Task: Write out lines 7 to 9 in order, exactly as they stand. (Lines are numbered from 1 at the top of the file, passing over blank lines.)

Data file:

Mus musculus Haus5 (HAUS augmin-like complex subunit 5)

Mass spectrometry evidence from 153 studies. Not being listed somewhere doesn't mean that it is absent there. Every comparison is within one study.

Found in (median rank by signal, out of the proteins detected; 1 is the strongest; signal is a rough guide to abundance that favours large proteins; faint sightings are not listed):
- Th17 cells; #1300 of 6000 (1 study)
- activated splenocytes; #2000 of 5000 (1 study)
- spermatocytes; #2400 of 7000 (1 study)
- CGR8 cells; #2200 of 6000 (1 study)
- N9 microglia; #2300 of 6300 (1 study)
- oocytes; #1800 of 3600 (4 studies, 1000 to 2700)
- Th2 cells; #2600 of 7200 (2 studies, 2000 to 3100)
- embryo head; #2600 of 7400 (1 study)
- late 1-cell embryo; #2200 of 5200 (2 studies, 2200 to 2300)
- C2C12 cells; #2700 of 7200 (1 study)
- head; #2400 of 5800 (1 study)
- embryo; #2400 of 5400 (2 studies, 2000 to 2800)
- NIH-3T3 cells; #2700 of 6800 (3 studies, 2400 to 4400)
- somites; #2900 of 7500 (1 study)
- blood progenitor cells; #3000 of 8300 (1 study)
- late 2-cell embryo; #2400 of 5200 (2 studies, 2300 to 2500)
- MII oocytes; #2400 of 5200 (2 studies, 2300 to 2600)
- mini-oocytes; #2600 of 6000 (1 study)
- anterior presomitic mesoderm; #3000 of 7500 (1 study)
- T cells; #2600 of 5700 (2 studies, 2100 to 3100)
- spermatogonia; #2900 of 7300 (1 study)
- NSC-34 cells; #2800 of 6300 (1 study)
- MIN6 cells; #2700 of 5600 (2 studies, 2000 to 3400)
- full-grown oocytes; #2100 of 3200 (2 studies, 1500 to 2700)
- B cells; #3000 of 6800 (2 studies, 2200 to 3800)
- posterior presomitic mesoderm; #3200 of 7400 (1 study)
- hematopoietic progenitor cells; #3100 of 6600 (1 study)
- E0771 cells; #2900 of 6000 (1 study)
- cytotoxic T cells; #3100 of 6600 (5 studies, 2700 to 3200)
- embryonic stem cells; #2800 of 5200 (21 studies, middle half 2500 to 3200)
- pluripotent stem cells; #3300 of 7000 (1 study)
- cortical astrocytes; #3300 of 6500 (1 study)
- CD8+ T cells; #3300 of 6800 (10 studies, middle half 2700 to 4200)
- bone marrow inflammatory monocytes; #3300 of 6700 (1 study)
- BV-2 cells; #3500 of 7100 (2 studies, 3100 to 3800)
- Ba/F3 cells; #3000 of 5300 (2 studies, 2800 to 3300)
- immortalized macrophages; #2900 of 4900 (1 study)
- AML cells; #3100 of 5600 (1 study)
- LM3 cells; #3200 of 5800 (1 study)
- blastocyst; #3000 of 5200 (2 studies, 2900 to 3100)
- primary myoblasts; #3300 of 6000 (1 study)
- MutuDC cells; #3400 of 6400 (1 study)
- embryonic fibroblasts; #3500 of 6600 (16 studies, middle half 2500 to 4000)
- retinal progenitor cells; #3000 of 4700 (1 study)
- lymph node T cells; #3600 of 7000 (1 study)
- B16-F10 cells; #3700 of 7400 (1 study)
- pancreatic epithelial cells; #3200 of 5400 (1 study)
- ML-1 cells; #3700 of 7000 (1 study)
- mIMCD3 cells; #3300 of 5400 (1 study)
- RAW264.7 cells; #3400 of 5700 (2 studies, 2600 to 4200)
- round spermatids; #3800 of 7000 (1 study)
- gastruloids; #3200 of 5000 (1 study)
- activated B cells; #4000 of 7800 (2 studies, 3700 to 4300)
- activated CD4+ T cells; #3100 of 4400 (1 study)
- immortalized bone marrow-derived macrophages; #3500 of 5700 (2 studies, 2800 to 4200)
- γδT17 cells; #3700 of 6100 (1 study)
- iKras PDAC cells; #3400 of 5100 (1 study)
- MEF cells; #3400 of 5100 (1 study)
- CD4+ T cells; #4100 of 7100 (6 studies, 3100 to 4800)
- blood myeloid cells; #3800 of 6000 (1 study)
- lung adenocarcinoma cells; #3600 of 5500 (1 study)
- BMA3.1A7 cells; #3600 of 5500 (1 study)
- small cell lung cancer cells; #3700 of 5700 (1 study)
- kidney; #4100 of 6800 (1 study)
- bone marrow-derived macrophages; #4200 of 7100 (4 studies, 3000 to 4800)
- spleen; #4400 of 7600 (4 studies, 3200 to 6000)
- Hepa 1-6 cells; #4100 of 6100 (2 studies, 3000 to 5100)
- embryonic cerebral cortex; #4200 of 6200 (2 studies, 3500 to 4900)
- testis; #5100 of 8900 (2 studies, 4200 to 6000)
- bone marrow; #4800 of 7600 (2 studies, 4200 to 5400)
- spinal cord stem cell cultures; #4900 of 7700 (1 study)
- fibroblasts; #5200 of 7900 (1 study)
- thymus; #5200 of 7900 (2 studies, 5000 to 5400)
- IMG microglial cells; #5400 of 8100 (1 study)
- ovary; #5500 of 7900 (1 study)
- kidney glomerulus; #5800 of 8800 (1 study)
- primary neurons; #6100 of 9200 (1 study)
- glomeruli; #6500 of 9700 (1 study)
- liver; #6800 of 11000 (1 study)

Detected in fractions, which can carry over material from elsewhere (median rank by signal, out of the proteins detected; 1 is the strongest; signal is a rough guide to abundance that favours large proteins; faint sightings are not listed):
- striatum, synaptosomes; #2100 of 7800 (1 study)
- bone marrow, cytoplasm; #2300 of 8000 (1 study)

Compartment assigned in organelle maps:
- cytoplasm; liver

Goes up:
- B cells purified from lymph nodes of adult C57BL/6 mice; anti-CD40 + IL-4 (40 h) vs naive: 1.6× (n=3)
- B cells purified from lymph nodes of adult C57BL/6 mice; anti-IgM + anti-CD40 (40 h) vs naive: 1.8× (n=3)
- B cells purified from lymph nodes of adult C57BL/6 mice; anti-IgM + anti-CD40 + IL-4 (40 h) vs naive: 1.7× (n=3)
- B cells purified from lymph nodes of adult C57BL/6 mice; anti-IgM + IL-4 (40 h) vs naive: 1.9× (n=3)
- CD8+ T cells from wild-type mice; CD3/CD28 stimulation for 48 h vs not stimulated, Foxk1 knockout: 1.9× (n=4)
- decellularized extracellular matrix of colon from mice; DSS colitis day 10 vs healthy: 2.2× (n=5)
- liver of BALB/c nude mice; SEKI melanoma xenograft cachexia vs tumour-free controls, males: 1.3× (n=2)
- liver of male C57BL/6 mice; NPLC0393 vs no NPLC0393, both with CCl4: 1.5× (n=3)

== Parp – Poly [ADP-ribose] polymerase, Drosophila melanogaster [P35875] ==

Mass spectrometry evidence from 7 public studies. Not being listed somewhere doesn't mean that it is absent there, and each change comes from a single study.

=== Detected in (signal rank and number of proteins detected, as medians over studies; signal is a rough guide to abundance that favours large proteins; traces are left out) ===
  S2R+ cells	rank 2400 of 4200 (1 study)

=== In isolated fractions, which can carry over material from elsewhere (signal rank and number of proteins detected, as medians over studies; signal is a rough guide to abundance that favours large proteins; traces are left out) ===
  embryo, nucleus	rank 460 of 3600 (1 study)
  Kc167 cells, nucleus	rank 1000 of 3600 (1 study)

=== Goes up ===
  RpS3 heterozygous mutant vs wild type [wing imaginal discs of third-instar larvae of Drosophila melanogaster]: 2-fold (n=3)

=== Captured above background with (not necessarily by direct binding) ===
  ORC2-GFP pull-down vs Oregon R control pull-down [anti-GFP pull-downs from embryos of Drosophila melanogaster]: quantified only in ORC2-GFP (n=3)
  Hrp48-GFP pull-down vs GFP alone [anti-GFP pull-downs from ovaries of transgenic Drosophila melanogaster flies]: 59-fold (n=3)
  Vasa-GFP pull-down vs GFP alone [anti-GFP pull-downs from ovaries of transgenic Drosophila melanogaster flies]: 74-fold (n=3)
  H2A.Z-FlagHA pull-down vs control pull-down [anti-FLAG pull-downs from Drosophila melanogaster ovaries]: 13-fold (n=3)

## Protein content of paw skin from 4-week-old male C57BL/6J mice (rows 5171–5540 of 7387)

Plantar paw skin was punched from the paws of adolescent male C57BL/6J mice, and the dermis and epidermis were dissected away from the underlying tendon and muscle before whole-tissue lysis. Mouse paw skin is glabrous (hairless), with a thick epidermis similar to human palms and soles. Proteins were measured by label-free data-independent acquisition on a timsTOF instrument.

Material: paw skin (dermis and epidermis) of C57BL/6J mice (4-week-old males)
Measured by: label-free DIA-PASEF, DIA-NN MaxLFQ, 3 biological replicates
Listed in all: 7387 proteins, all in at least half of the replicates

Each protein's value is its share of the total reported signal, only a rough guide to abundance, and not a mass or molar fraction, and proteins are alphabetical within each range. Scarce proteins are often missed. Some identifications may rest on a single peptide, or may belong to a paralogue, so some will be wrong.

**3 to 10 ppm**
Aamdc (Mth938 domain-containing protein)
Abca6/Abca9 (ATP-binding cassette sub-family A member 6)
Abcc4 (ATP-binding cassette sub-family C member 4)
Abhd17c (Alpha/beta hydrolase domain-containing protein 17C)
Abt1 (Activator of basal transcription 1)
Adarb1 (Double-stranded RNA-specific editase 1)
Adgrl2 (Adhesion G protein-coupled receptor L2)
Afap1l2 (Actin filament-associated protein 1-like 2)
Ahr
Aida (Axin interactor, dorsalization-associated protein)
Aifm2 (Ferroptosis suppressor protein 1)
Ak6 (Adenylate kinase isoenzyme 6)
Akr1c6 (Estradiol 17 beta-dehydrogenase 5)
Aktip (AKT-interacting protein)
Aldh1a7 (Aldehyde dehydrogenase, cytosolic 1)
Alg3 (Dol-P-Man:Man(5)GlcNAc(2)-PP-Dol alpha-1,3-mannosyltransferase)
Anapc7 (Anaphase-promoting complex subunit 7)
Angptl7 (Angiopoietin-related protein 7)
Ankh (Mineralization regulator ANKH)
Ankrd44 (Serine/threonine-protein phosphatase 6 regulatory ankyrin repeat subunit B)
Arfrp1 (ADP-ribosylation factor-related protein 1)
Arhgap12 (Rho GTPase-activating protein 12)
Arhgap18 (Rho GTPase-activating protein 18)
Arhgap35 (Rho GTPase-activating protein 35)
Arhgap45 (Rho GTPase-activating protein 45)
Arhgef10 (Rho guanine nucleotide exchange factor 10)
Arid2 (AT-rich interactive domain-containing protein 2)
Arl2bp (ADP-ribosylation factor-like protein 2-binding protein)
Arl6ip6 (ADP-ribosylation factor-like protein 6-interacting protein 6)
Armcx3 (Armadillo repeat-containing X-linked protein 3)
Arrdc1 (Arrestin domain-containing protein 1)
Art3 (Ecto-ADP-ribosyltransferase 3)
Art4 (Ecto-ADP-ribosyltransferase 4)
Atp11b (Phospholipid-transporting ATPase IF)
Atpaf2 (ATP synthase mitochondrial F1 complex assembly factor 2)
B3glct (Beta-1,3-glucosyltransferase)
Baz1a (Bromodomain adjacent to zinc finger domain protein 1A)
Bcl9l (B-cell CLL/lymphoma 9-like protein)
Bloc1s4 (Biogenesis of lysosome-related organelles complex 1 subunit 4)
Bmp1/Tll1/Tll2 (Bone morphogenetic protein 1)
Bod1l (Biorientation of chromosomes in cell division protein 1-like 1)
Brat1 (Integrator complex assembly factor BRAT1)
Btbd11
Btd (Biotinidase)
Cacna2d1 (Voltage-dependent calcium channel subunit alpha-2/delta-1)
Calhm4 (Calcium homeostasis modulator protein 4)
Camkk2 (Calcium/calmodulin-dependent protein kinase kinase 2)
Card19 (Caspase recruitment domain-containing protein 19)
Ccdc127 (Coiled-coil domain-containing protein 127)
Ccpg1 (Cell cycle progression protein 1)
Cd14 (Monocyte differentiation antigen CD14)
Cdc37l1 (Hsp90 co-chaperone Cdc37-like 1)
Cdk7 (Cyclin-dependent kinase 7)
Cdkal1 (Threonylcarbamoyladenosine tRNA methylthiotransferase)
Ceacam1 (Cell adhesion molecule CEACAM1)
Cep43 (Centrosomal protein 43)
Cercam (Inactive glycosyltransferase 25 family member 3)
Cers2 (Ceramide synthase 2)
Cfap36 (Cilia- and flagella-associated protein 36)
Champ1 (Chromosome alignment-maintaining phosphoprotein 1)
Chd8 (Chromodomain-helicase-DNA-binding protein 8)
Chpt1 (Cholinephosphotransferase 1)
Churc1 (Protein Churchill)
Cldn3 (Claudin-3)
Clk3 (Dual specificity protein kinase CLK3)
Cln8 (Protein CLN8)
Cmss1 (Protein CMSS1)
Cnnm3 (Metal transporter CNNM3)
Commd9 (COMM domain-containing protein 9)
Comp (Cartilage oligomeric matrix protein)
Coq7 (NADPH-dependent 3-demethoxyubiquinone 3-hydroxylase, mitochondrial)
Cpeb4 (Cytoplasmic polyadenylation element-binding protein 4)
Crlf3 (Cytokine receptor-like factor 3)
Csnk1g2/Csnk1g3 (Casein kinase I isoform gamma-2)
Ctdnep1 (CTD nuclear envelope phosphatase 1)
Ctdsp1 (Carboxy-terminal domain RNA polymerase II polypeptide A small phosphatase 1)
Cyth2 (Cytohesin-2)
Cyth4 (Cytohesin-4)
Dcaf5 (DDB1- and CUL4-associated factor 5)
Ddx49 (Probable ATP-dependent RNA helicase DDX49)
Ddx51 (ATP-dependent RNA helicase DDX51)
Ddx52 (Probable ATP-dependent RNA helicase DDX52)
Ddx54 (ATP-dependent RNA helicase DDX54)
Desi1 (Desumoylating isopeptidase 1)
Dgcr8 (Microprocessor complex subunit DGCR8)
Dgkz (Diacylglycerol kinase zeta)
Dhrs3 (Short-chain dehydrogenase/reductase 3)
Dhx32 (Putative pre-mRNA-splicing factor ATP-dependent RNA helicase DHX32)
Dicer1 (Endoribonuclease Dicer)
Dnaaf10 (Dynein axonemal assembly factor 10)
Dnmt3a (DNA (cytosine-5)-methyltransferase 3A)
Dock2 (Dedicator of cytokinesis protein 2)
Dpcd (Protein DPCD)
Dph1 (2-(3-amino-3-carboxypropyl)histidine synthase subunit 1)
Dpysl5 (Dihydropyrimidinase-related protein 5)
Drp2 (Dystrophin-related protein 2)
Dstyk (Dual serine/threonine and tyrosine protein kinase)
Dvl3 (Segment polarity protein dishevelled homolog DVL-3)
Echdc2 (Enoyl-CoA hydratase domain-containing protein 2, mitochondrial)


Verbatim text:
- CGR8 cells; #2200 of 6000 (1 study)
- N9 microglia; #2300 of 6300 (1 study)
- oocytes; #1800 of 3600 (4 studies, 1000 to 2700)